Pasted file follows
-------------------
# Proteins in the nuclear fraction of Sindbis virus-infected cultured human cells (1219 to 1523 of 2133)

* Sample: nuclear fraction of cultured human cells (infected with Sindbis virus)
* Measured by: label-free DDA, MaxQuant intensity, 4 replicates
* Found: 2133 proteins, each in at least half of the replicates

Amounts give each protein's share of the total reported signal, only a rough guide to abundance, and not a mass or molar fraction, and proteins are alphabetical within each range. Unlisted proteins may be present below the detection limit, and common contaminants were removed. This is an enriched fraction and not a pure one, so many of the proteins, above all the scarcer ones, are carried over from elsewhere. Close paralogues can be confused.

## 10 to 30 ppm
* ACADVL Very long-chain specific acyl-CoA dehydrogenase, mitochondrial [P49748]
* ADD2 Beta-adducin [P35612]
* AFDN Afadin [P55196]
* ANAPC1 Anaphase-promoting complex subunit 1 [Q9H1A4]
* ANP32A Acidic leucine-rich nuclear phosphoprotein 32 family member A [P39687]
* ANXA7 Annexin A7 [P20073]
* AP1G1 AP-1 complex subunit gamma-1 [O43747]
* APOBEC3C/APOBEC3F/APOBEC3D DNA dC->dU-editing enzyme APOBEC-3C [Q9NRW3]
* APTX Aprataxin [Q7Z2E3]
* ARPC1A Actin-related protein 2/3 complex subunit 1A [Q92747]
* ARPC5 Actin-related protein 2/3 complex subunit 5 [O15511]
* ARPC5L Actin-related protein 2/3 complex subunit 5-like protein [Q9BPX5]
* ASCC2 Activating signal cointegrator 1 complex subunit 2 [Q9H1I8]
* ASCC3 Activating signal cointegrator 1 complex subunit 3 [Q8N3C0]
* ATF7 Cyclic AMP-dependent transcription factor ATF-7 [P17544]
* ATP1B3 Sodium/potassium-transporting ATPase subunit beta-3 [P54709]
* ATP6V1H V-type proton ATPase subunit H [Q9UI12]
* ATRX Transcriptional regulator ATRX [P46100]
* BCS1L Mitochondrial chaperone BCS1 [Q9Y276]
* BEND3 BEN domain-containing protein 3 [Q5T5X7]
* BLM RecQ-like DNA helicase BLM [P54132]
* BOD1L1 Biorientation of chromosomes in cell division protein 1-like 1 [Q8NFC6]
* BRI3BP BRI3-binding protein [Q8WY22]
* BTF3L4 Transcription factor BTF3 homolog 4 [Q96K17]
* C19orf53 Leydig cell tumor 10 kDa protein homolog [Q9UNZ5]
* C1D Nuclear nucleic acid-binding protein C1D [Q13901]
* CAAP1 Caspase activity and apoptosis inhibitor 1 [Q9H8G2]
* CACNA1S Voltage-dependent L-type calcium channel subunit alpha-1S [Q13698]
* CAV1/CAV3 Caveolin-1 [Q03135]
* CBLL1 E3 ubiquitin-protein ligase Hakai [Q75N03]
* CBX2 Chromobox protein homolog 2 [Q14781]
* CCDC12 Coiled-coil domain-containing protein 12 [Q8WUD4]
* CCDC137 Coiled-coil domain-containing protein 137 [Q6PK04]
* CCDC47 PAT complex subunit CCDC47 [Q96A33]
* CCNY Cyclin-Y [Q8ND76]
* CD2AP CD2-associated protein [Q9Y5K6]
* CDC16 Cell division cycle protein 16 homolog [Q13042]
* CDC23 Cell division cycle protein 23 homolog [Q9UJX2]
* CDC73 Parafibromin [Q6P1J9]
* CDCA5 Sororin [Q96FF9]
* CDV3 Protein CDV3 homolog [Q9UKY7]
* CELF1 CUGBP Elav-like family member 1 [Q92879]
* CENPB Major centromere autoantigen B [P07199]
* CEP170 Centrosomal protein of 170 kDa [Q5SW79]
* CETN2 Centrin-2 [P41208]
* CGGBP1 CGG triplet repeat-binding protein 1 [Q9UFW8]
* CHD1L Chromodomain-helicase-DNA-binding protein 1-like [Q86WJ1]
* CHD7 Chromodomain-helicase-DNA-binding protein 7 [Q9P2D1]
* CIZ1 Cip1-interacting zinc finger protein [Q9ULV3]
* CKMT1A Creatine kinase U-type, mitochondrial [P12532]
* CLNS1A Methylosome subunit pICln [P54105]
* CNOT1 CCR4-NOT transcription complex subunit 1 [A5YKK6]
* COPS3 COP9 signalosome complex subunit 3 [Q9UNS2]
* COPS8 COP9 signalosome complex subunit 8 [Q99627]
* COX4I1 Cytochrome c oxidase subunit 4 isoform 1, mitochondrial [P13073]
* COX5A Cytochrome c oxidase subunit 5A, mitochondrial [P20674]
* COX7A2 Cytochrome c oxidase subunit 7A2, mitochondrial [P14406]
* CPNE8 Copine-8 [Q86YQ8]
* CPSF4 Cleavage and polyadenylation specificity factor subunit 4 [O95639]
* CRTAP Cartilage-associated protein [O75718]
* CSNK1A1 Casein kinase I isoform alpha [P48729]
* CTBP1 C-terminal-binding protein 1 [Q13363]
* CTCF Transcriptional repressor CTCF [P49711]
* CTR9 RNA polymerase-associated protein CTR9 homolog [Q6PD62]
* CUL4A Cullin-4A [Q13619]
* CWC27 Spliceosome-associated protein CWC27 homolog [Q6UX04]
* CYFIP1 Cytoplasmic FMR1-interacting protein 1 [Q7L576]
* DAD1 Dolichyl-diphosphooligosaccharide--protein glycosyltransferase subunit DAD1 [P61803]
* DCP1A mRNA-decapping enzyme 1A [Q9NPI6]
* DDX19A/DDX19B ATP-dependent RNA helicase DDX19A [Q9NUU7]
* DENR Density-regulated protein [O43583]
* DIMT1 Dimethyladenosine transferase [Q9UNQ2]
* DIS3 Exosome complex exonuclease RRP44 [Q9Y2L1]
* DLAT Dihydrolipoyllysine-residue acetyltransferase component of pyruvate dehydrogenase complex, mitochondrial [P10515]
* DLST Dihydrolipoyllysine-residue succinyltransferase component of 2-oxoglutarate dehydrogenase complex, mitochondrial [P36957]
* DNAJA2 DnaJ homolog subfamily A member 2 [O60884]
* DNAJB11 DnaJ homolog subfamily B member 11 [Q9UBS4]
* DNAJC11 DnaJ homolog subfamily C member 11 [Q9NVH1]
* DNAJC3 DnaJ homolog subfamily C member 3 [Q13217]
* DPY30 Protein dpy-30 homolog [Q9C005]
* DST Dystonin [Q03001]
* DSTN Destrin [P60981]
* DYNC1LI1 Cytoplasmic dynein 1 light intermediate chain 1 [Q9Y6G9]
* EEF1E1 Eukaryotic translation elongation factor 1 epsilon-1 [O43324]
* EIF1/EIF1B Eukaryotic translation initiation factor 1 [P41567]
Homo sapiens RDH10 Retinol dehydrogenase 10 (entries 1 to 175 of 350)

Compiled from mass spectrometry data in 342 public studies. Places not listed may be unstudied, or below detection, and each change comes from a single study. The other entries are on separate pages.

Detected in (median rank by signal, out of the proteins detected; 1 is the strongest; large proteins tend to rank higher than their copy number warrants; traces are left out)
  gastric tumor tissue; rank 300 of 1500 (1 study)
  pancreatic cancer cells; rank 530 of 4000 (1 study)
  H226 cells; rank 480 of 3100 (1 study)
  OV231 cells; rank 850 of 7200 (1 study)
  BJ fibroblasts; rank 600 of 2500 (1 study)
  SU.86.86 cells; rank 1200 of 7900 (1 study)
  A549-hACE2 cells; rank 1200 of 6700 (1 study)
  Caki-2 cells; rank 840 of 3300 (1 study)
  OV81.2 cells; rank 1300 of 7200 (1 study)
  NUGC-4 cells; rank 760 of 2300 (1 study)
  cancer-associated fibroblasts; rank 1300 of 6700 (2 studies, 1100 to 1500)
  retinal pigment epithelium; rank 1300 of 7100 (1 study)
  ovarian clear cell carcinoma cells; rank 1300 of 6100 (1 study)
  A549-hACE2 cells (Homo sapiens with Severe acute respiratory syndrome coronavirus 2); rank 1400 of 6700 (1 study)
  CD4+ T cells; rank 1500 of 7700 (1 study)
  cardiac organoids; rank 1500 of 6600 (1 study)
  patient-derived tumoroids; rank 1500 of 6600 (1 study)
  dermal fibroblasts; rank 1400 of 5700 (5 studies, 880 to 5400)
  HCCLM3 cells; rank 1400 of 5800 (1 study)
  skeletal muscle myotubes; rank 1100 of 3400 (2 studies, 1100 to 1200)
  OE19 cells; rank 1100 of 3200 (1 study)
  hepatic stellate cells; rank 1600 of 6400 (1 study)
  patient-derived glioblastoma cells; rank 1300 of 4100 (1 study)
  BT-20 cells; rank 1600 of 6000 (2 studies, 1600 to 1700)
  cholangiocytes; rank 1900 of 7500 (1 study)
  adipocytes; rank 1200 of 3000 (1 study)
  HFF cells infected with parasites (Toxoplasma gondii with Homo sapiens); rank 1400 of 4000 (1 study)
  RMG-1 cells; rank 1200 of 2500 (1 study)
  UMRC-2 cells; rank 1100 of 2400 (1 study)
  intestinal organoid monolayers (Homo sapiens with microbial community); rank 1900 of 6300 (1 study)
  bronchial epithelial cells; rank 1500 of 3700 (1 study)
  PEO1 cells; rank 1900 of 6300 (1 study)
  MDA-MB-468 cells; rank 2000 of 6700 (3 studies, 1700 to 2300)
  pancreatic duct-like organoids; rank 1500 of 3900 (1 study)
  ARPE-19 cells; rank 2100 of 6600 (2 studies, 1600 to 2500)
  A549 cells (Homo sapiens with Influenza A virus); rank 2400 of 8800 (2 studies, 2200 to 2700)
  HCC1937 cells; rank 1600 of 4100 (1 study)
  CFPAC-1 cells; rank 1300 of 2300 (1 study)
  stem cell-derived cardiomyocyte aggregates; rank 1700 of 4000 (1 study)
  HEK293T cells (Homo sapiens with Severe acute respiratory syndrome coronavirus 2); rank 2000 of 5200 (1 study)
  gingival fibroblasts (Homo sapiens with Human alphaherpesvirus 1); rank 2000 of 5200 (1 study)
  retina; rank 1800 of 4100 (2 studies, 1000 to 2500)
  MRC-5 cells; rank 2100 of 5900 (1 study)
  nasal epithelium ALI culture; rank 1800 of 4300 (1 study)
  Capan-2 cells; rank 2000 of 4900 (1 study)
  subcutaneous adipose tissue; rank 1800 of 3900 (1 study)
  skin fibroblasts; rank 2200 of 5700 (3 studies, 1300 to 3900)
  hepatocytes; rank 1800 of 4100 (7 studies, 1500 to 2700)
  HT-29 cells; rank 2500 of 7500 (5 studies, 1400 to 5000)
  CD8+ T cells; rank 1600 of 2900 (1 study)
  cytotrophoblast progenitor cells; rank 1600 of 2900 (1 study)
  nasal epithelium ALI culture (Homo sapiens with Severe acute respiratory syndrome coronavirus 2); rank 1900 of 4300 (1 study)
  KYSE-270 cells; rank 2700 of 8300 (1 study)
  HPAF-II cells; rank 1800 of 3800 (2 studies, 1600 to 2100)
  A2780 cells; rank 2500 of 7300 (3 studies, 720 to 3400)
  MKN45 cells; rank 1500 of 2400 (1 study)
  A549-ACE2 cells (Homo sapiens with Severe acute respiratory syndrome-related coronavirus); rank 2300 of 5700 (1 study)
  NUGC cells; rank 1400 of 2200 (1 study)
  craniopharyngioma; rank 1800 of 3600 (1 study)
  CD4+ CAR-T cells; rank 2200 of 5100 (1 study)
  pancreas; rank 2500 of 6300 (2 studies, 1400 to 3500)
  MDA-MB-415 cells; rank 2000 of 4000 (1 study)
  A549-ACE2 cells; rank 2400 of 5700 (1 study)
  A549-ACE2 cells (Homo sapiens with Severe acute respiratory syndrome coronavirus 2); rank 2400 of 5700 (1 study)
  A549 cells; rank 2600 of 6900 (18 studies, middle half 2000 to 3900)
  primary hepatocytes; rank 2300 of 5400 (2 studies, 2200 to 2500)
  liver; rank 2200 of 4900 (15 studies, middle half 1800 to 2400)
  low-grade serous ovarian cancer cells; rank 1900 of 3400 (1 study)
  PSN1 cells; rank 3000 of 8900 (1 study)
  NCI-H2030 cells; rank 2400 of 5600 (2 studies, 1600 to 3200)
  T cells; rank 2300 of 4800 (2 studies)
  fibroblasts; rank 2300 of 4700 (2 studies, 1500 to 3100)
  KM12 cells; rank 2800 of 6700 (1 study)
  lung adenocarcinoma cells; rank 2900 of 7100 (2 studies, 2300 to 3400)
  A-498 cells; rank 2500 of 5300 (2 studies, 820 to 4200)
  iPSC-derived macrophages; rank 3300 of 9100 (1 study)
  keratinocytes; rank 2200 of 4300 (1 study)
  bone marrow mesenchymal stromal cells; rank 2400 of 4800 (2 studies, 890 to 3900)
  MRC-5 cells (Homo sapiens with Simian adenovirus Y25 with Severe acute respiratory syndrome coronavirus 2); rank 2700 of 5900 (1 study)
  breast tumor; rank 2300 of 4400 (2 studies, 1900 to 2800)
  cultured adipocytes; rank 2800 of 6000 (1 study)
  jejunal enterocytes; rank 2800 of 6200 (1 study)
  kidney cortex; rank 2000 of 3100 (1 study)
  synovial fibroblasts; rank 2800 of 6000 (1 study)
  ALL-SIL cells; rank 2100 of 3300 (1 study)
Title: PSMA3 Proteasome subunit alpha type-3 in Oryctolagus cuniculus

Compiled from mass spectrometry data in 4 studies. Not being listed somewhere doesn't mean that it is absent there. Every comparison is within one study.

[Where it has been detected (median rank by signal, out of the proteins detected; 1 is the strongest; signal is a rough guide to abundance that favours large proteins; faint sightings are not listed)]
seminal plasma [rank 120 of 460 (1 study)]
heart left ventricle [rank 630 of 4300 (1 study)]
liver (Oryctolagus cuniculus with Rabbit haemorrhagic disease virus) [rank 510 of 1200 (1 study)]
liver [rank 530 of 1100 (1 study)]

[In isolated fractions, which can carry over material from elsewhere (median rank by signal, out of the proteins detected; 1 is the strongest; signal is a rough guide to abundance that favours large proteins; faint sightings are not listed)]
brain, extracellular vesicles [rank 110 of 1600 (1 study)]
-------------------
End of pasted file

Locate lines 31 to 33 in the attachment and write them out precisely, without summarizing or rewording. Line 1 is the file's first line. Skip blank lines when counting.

* C19orf53 Leydig cell tumor 10 kDa protein homolog [Q9UNZ5]
* C1D Nuclear nucleic acid-binding protein C1D [Q13901]
* CAAP1 Caspase activity and apoptosis inhibitor 1 [Q9H8G2]